August 21, 2003

If You Start With A False Premise...

You, or Bob Herbert, can reach any conclusion you want, no matter how ludicrous:

How long is it going to take for us to recognize that the war we so foolishly started in Iraq is a fiasco tragic, deeply dehumanizing and ultimately unwinnable?

I had a lot of trouble getting past the first sentence. But catch these quotes from an anonymous UN official:

"This is a dream for the jihad," said one high-ranking U.N. official. "The resistance will only grow. The American occupation is now the focal point, drawing people from all over Islam into an eye-to-eye confrontation with the hated Americans.

"It is very propitious for the terrorists," he said. "The U.S. is now on the soil of an Arab country, a Muslim country, where the terrorists have all the advantages. They are fighting in a terrain which they know and the U.S. does not know, with cultural images the U.S. does not understand, and with a language the American soldiers do not speak. The troops can't even read the street signs."

Where things can only get worse -- Typical tranzi talk, but what if what you fear is actually part of the overall strategy?

Where the terrorists have all the advantages -- Which advantanges would those be? Men? Materiel? Technology? Intel? Next I suppose you'll say, "Their chief weapon is surprise...surprise and fear...fear and surprise.... Their two weapons are fear and surprise...and ruthless efficiency.... Their three weapons are fear, surprise, and ruthless efficiency...and an almost fanatical devotion to Allah.... Their ...no... Amongst their weapons.... Amongst their weaponry...are such elements as fear, surprise.... I'll come in again."

Where we don't know the terrain, and cannot read the street signs -- Trust me Bob, our maps and digital products have the terrain down real well. And I know this might be hard for Bob Herbert to accept, but our troops do actually show a remarkable capacity to learn -- as well as to adopt, adapt, improvise and overcome.

Hmm..., the flypaper seems to be pulling in the occasional annoying mosquito as well as the stinging insects and biting flies. I wonder who the bigger fool is, this anonymous UN official or Bob Herbert for repeating this foolishness as gospel?

The American people still do not have a clear understanding of why we are in Iraq. And the troops don't have a clear understanding of their mission. We're fighting a guerrilla war, which the bright lights at the Pentagon never saw coming, with conventional forces.

Well, that settles that question. It looks like Bob's anonymous UN official still has a way to go to catch up to bamboozled Bob. (I was going to make a Dianne Fosse reference here about Iraqi irregulars and JDAMs, but I thought better of it.)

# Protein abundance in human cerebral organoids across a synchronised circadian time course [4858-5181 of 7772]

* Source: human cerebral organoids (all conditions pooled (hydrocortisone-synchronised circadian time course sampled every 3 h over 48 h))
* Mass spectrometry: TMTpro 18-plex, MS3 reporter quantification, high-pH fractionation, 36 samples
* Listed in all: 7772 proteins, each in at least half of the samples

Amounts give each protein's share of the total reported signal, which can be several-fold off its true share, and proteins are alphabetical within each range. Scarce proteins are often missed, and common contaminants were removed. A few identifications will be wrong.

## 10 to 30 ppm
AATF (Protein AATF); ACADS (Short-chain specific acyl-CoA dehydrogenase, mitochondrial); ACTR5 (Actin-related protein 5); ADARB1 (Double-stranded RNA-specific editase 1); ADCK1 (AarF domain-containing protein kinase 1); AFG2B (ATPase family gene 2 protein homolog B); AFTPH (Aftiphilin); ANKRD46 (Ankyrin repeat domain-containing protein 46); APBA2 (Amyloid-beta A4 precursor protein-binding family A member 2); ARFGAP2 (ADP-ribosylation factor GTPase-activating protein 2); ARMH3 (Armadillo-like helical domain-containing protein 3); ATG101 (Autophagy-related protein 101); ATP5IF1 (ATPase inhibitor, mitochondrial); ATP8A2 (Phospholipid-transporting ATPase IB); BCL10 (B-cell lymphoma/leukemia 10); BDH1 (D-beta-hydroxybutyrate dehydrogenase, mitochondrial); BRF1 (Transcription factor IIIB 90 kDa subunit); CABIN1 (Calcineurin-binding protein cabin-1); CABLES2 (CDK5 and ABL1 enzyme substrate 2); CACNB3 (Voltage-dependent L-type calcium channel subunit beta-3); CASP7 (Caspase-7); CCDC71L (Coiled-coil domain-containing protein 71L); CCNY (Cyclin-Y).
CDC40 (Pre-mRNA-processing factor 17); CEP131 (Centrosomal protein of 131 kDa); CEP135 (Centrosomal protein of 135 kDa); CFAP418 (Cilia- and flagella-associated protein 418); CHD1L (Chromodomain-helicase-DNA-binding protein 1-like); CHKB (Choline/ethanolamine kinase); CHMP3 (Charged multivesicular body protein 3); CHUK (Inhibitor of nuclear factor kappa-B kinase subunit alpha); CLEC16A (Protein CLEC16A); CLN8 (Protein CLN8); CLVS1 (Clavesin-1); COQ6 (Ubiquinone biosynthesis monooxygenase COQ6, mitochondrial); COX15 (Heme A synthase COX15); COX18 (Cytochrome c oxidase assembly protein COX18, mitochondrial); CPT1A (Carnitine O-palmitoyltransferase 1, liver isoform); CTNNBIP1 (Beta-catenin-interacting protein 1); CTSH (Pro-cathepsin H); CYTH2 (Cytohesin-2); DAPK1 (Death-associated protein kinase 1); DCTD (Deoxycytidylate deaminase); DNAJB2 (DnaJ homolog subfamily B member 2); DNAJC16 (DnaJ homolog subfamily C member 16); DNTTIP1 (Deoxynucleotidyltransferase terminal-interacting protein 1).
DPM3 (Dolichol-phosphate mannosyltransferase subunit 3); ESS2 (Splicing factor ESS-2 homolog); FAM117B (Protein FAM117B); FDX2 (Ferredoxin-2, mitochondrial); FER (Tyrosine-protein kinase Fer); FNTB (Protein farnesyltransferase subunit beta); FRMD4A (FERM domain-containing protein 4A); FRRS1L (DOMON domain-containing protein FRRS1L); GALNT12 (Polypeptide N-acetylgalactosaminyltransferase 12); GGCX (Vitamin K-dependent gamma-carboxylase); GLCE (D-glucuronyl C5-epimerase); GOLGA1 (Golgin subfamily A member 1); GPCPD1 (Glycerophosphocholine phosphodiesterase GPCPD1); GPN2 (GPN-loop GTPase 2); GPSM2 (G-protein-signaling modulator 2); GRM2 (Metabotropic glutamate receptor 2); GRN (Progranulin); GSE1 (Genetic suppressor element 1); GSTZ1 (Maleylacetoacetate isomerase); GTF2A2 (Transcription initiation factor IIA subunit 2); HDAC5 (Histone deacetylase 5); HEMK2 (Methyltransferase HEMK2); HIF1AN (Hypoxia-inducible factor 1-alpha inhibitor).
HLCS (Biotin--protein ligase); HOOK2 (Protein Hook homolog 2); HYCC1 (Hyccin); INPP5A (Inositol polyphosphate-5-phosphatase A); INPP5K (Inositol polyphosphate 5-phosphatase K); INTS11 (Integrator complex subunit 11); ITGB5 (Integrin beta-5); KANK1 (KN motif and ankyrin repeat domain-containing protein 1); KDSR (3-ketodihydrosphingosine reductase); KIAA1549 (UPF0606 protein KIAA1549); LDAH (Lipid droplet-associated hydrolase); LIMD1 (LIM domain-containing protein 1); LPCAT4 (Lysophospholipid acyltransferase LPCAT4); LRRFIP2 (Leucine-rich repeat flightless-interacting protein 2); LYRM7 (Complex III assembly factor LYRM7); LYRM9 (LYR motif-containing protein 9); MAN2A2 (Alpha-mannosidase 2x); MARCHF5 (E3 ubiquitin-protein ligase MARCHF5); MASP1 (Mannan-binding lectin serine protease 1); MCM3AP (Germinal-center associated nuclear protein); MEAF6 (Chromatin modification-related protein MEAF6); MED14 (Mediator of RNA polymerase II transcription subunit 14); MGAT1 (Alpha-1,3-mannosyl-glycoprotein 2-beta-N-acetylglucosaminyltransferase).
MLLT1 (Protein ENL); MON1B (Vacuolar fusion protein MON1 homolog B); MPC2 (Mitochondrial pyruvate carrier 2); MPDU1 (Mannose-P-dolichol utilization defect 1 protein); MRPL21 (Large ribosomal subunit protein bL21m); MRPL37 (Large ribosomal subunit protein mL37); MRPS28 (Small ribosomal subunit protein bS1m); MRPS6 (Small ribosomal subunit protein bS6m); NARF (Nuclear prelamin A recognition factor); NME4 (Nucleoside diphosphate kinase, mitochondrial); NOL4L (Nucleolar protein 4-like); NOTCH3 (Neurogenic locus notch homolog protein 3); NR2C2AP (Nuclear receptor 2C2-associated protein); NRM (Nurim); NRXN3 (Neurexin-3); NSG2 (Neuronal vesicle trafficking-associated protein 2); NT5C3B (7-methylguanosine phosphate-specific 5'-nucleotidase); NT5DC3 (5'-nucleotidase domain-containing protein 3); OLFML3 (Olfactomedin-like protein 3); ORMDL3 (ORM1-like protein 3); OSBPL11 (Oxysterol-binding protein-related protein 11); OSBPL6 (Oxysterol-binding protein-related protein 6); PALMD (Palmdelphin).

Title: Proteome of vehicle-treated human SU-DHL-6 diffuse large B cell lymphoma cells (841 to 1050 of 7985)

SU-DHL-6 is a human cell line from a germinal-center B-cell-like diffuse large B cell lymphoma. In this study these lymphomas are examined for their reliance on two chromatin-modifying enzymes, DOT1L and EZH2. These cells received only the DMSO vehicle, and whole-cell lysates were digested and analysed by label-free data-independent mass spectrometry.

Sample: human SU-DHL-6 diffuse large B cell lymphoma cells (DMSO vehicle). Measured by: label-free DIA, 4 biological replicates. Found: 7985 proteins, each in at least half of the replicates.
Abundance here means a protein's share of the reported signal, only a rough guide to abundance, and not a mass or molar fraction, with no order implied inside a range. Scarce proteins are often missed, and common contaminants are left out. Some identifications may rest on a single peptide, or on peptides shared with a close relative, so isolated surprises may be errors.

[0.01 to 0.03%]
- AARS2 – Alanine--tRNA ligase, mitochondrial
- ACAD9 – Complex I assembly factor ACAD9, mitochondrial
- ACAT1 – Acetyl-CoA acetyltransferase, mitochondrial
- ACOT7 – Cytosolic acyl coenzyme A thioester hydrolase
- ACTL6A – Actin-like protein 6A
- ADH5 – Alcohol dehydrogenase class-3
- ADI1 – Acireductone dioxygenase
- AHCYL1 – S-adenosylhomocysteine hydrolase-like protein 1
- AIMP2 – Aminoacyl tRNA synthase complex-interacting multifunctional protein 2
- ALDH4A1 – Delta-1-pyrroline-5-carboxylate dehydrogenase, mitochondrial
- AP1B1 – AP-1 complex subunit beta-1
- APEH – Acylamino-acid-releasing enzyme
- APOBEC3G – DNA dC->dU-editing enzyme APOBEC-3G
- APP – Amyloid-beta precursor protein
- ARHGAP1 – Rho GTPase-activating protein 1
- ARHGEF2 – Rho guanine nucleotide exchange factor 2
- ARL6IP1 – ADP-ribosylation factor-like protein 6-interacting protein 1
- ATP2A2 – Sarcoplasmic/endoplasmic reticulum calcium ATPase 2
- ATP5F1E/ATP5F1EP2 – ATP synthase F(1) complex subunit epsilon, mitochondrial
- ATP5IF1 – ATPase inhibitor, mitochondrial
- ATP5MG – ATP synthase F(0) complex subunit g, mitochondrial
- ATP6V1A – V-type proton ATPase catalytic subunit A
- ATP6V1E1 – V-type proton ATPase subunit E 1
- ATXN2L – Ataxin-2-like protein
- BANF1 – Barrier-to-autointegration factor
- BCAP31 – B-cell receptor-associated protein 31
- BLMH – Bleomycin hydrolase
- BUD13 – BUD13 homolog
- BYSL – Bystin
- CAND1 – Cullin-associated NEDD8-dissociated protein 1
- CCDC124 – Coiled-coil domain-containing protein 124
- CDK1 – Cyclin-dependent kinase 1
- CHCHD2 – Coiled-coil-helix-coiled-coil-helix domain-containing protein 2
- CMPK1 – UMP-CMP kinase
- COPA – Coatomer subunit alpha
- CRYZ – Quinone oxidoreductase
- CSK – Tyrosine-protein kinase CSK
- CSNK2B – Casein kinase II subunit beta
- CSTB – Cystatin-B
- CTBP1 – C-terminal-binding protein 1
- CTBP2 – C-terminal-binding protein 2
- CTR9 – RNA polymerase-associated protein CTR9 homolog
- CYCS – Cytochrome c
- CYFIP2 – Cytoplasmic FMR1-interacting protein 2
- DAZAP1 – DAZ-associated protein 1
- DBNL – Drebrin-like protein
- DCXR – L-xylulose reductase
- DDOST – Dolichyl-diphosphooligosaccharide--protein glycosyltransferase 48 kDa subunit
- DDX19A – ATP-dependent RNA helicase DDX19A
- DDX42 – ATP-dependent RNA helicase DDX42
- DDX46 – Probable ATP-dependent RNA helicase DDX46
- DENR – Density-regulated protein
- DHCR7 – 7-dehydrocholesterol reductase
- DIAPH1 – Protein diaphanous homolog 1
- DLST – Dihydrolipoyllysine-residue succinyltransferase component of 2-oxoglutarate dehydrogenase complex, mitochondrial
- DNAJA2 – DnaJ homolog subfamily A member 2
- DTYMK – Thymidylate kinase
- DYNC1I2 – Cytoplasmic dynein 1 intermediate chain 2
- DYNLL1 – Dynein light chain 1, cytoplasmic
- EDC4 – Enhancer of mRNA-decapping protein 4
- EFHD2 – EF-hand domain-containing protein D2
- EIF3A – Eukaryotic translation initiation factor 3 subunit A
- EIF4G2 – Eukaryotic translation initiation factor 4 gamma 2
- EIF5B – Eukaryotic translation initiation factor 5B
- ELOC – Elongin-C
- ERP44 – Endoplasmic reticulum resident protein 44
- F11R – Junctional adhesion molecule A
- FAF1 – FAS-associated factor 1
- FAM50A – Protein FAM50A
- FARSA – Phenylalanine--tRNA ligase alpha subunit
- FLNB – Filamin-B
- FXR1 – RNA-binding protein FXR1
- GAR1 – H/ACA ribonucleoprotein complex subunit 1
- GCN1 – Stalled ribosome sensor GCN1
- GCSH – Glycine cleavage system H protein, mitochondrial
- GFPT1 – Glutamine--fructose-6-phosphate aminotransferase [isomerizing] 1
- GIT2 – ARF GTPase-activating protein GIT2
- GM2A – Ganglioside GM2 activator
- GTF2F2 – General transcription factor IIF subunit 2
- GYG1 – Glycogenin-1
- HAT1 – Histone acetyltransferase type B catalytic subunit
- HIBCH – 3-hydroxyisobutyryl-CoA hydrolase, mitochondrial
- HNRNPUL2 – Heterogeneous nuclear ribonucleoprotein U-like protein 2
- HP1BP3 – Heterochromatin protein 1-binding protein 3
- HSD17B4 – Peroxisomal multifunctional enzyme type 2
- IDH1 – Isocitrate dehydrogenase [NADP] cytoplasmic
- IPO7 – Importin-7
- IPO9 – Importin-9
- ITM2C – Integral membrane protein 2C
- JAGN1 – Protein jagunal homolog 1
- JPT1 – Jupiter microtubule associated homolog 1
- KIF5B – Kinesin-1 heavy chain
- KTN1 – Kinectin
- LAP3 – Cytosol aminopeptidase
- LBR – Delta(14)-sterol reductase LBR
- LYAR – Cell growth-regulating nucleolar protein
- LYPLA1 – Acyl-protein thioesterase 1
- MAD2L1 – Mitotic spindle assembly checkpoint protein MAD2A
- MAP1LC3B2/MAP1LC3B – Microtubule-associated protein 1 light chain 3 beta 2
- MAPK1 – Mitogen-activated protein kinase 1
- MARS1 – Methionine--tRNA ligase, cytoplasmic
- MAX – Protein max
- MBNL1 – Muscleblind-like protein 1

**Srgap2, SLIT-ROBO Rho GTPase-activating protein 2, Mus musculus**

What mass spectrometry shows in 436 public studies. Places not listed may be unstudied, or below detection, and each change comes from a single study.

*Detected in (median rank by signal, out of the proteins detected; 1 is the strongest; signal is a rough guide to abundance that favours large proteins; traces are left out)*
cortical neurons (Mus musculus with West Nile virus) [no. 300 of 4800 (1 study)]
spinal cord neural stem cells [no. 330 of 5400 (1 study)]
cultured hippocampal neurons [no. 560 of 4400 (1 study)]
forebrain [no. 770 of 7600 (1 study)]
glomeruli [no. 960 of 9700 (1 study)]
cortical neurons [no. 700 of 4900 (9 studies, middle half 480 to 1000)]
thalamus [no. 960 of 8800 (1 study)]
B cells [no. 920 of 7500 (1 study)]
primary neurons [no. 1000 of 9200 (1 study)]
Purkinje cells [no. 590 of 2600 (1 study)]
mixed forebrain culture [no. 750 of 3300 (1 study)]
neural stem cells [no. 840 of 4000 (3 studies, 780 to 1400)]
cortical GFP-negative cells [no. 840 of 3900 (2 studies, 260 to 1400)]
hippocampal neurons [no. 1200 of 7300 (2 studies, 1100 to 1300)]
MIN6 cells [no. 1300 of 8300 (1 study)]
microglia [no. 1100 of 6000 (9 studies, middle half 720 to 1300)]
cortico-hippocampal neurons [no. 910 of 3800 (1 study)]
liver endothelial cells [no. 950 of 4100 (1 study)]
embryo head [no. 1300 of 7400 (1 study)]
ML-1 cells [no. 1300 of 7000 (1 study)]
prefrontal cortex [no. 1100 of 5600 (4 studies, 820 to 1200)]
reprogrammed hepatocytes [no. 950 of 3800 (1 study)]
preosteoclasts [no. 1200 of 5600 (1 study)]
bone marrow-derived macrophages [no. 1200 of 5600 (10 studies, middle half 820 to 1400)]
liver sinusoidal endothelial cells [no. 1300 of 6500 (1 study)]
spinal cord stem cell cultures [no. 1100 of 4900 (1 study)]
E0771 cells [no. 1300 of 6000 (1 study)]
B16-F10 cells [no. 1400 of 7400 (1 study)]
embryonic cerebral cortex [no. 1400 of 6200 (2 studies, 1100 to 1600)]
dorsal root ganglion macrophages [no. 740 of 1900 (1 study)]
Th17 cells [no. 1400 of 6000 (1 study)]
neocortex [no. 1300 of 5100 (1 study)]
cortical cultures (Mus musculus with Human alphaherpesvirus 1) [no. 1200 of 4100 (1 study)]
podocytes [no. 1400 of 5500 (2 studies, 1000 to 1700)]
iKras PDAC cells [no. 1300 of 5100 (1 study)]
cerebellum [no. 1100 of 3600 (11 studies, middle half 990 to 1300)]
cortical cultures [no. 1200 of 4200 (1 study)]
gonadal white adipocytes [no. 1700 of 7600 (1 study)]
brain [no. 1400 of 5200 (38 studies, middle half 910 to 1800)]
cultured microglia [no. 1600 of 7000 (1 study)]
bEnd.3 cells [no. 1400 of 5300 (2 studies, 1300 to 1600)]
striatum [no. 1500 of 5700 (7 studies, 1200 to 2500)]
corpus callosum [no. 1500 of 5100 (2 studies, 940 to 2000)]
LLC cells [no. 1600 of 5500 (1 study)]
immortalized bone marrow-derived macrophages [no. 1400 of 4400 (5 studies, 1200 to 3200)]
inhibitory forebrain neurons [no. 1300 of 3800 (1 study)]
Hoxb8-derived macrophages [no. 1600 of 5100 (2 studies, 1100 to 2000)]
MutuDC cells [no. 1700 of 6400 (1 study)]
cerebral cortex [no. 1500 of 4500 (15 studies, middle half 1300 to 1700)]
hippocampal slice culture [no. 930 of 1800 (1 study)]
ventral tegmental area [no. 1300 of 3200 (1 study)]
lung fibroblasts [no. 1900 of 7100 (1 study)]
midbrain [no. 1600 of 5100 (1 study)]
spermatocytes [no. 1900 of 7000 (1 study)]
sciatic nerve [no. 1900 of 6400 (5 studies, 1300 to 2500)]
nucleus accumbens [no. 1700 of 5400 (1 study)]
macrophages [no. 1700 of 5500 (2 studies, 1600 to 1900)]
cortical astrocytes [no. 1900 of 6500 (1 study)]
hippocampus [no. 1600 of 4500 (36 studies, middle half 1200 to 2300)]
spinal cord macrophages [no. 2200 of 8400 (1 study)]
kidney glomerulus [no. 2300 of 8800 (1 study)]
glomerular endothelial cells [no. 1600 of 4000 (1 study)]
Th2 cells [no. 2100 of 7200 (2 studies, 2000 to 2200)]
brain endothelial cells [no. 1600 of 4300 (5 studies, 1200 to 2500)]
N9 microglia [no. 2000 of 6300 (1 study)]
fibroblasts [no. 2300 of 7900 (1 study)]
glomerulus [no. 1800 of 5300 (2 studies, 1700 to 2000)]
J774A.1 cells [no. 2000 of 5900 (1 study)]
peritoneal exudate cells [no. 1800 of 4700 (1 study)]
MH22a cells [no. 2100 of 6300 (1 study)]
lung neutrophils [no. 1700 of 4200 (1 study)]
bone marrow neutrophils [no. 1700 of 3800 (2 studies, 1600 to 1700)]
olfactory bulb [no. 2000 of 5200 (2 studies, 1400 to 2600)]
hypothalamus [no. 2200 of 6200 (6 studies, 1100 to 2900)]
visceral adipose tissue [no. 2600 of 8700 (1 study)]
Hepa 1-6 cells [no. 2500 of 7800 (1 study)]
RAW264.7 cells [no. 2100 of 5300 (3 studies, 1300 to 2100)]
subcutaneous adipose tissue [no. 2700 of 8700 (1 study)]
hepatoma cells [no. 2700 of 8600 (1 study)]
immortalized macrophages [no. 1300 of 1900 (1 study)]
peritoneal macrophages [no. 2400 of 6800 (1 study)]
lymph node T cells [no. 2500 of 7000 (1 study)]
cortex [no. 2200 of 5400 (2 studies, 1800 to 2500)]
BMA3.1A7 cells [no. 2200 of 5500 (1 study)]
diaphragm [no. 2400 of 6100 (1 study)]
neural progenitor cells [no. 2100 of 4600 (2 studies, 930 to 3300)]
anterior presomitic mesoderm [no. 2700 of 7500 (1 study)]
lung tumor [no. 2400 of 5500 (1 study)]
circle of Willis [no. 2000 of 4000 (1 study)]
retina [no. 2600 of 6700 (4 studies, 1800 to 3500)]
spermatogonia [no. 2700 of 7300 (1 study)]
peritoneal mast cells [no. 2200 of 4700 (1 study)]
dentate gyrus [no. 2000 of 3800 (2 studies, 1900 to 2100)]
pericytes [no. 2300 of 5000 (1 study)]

One of the many reasons Vietnam spiraled out of control was the fact that America's top political leaders never clearly defined the mission there, and were never straight with the public about what they were doing.

God, I can't wait until the entire generation of journalists that reached puberty about 1962 is retired so I won't have to hear PVQS (Post-Vietnam Quagmire Syndrome) ever again.

Senator John McCain and others are saying the answer is more troops, an escalation. If you want more American blood shed, that's the way to go. We sent troops to Vietnam by the hundreds of thousands. There were never enough.

Send more shovels, Bob's broken his on bedrock but he wants to keep digging.

Beefing up the American occupation is not the answer to the problem. The American occupation is the problem. The occupation is perceived by ordinary Iraqis as a confrontation and a humiliation, and by terrorists and other bad actors as an opportunity to be gleefully exploited.

Oh sure, try to slander Schwarzenegger with guilt by association while you're at it Bob.

The U.S. cannot bully its way to victory in Iraq. It needs allies, and it needs a plan. As quickly as possible, we should turn the country over to a genuine international coalition, headed by the U.N. and supported in good faith by the U.S.

The idea would be to mount a massive international effort to secure Iraq, develop a legitimate sovereign government and work cooperatively with the Iraqi people to rebuild the nation.

Everybody sing, "We are the world, we are the children...!" And I'm the mean babysitter who's going to have to tell you to put away your toys and eat your vegetables.

A U.N. aide told me: "The United States is the No. 1 enemy of the Muslim world, and right now it's sitting on the terrorists' doorstep. It needs help. It needs friends."

No, I think terrorists are the #1 enemy of the Muslim world, and the non-Muslim world for that matter. But with friends like this UN aide -- or Bob Herbert, for that matter -- does the US need enemies?

Posted by Charles Austin at August 21, 2003 01:50 PM
Comments

Herbert suffers from quagmire envy

Posted by: Ken Hahn at 11:56 PM

"It needs allies" - I wish someone would explain what exactly that means. The UN is made up of nations, after all. Russia? Japan? Mexico? France? What is the price for their involvement? Will they contribute more than advice? Will they be able to read the street signs?

It would be good to have allies. Is there a country not already in Iraq that
1) has professional and experienced forces to contribute,
2) cares enough to get involved (in the long term) with men or money,
3) and has no opposing agenda?

And could this nation be perceived as an "enemy of the muslim world" by islamist fanatics? Because that rules it out, according to the NYT.

Any suggestions?

Posted by: werner at 01:29 PM